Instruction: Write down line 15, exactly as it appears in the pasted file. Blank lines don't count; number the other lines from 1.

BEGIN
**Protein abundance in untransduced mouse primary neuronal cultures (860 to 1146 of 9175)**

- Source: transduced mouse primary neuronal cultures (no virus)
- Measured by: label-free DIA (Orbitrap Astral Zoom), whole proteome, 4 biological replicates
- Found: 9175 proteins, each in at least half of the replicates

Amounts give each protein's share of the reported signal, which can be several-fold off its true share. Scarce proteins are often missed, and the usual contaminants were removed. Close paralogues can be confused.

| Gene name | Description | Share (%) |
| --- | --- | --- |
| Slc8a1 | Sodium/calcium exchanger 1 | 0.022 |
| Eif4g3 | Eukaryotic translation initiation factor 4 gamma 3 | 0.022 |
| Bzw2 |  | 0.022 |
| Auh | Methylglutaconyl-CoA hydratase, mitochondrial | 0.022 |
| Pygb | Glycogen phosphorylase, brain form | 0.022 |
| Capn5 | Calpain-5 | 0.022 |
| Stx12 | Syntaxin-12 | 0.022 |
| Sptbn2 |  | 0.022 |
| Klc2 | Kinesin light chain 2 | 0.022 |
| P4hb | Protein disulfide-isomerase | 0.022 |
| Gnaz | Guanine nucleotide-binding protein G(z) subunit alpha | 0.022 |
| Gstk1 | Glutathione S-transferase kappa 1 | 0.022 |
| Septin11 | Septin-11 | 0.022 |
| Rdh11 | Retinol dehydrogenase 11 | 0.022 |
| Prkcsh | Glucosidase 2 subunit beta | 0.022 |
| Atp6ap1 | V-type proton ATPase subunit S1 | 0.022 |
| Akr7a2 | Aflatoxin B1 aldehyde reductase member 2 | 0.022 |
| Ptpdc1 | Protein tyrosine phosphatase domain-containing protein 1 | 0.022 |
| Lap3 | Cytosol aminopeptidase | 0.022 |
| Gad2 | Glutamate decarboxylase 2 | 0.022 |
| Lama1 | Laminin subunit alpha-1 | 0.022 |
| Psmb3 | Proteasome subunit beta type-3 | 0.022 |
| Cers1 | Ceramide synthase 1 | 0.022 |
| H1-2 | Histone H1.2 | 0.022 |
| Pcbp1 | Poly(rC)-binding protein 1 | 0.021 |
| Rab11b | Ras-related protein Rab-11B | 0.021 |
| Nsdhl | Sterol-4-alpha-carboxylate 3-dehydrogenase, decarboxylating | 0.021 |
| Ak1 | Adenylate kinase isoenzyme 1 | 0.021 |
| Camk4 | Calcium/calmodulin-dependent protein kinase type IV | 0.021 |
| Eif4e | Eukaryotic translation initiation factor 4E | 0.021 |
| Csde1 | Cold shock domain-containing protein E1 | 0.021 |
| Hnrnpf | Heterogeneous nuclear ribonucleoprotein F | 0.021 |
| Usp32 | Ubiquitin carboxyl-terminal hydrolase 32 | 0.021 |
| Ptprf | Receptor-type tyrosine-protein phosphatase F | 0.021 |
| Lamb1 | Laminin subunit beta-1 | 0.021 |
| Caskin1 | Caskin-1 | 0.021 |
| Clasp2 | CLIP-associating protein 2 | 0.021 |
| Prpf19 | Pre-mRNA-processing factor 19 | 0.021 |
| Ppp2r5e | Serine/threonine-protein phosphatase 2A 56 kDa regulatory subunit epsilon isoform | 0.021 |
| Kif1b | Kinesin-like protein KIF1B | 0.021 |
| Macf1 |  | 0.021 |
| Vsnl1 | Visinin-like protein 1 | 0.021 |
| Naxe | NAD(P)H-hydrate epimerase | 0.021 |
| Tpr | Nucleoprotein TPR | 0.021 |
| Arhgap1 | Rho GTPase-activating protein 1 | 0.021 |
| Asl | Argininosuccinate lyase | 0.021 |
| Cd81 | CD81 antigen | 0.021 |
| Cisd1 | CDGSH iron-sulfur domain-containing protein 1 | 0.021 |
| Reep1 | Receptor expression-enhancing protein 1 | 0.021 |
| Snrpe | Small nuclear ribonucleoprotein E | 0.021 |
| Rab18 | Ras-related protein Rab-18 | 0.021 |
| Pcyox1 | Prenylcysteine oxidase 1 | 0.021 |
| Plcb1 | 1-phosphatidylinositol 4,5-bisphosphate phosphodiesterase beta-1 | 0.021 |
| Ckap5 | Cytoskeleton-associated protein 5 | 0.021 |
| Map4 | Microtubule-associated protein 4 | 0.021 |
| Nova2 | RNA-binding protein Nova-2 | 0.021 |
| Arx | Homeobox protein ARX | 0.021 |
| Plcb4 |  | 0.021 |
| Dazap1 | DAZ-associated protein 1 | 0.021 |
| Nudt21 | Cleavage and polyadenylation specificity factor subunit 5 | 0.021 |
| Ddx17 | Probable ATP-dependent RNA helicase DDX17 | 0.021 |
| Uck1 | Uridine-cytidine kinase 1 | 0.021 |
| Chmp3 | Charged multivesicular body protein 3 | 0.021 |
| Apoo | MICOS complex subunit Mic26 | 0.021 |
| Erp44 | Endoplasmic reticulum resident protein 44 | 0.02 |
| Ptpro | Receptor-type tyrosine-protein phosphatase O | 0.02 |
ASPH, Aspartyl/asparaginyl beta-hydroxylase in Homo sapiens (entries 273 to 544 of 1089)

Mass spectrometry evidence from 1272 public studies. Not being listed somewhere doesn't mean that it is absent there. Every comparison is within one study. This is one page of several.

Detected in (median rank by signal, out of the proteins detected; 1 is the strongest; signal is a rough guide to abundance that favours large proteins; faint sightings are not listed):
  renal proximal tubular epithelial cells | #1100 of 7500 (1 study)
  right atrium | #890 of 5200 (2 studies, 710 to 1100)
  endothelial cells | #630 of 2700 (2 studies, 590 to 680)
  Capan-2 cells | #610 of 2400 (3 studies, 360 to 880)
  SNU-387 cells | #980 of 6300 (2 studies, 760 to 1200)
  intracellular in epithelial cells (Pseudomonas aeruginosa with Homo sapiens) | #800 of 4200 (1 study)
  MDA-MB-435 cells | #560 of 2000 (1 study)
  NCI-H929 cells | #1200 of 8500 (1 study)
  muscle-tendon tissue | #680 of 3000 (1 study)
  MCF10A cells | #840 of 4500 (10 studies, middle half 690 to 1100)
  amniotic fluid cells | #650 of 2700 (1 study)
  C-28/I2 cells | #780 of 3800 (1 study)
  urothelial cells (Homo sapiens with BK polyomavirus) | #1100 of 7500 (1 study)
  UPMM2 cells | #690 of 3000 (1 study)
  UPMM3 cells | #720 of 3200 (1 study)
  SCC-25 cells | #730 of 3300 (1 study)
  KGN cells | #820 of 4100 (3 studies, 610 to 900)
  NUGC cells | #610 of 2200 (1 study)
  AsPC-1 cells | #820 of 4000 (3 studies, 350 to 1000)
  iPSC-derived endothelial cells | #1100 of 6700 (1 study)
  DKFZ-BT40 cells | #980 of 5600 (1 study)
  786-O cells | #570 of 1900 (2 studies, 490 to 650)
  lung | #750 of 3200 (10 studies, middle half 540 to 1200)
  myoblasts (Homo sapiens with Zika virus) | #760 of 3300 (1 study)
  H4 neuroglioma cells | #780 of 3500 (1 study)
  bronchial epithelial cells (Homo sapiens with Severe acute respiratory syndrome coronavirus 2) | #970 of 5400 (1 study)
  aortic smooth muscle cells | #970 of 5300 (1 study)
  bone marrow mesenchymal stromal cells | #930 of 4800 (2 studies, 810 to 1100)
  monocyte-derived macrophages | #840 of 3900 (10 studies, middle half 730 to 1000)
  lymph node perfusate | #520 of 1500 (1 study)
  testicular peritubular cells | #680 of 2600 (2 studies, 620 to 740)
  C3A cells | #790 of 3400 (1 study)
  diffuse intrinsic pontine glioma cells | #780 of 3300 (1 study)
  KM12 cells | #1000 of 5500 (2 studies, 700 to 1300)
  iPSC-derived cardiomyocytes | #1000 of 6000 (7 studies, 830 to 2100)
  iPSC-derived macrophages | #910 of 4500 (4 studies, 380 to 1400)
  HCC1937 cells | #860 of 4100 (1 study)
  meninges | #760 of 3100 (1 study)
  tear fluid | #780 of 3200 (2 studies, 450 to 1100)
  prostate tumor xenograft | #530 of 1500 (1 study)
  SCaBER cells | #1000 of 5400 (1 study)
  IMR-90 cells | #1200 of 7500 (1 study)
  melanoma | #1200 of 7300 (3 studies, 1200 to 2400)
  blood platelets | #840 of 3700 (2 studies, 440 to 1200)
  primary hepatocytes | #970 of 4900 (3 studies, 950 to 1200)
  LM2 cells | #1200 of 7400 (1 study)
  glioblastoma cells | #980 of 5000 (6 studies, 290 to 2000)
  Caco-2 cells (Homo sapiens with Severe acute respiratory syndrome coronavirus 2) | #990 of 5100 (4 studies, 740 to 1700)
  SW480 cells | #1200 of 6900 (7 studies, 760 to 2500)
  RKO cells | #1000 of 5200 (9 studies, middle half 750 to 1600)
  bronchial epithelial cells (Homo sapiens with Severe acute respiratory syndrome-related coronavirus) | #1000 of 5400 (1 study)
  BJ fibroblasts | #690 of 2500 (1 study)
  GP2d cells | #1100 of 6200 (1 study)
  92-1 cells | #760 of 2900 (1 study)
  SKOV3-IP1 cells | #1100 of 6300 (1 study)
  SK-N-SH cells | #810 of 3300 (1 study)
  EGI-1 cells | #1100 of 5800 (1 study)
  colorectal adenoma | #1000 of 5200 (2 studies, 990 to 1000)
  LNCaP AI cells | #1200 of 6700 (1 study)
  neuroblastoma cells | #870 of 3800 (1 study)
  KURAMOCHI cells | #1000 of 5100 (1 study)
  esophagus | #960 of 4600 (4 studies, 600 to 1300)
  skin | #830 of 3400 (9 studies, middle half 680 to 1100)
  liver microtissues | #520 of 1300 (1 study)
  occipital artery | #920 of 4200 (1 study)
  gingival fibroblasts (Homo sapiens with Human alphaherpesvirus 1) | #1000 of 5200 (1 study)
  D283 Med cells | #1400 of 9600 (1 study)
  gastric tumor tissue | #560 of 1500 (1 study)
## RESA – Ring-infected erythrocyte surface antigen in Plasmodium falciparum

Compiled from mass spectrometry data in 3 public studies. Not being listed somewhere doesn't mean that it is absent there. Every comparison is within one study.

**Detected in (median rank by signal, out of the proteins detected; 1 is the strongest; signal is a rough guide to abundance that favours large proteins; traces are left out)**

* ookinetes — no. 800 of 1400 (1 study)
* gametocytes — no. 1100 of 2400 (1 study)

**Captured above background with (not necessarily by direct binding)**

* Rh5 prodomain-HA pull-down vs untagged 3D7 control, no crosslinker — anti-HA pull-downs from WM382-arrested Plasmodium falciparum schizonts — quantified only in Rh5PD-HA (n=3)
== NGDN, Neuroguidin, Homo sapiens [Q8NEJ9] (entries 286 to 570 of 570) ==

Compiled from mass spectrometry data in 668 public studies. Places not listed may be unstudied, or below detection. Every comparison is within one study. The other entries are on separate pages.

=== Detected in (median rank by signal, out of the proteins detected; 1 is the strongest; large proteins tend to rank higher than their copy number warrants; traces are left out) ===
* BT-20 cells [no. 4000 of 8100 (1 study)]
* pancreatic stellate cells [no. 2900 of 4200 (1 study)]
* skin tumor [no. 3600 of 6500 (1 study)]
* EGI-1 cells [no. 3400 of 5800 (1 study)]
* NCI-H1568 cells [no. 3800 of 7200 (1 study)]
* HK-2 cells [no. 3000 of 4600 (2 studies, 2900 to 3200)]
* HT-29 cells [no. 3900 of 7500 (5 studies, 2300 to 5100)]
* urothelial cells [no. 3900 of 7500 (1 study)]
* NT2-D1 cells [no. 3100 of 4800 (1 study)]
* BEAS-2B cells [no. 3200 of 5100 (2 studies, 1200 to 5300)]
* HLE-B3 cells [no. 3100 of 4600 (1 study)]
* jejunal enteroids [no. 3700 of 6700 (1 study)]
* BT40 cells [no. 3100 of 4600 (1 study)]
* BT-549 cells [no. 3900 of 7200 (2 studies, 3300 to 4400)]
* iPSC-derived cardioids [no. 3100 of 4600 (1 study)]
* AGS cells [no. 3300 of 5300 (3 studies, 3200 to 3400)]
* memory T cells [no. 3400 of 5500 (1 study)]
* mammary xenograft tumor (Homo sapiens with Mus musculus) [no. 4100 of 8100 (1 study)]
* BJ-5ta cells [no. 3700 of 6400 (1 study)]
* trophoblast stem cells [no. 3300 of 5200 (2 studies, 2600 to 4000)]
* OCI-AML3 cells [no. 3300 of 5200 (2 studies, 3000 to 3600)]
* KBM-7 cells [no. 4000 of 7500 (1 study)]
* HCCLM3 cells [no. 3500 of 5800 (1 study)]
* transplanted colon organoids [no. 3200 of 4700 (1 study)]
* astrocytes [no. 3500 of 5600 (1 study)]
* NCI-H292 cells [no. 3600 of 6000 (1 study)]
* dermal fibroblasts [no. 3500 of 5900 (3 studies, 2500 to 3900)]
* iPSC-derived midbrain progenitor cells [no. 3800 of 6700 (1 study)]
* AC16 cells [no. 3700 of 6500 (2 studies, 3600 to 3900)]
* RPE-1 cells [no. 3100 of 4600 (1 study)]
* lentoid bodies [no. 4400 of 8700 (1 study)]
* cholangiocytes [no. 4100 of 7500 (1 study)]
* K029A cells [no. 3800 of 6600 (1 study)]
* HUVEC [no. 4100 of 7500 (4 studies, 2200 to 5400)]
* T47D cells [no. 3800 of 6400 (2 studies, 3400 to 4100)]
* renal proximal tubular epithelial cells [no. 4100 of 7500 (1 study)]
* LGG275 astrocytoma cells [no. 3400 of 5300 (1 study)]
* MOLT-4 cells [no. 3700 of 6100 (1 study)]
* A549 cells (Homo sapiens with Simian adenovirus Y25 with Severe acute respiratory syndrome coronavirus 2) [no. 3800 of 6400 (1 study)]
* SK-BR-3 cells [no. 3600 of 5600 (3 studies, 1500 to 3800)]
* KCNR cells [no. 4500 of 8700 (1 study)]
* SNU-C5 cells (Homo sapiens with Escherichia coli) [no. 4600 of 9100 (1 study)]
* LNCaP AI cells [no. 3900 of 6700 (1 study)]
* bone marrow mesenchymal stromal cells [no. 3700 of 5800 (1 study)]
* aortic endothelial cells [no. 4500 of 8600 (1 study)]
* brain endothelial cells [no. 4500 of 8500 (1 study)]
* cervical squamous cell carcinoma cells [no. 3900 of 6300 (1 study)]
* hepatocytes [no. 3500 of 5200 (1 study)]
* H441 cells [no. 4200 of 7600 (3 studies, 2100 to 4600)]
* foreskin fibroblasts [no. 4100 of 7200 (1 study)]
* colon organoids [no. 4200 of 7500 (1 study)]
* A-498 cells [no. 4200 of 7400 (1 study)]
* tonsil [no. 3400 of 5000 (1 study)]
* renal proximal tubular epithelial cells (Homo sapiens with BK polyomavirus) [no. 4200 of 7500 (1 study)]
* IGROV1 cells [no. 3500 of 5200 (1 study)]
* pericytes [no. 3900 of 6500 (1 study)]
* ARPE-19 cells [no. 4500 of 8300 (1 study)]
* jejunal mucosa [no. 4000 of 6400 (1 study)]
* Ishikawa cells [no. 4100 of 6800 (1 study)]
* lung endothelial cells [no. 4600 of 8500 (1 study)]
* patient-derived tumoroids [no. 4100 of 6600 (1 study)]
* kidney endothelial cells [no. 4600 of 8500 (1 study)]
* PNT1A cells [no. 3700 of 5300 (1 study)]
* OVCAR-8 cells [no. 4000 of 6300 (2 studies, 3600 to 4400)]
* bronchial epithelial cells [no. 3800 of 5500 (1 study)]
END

| Sptbn2 |  | 0.022 |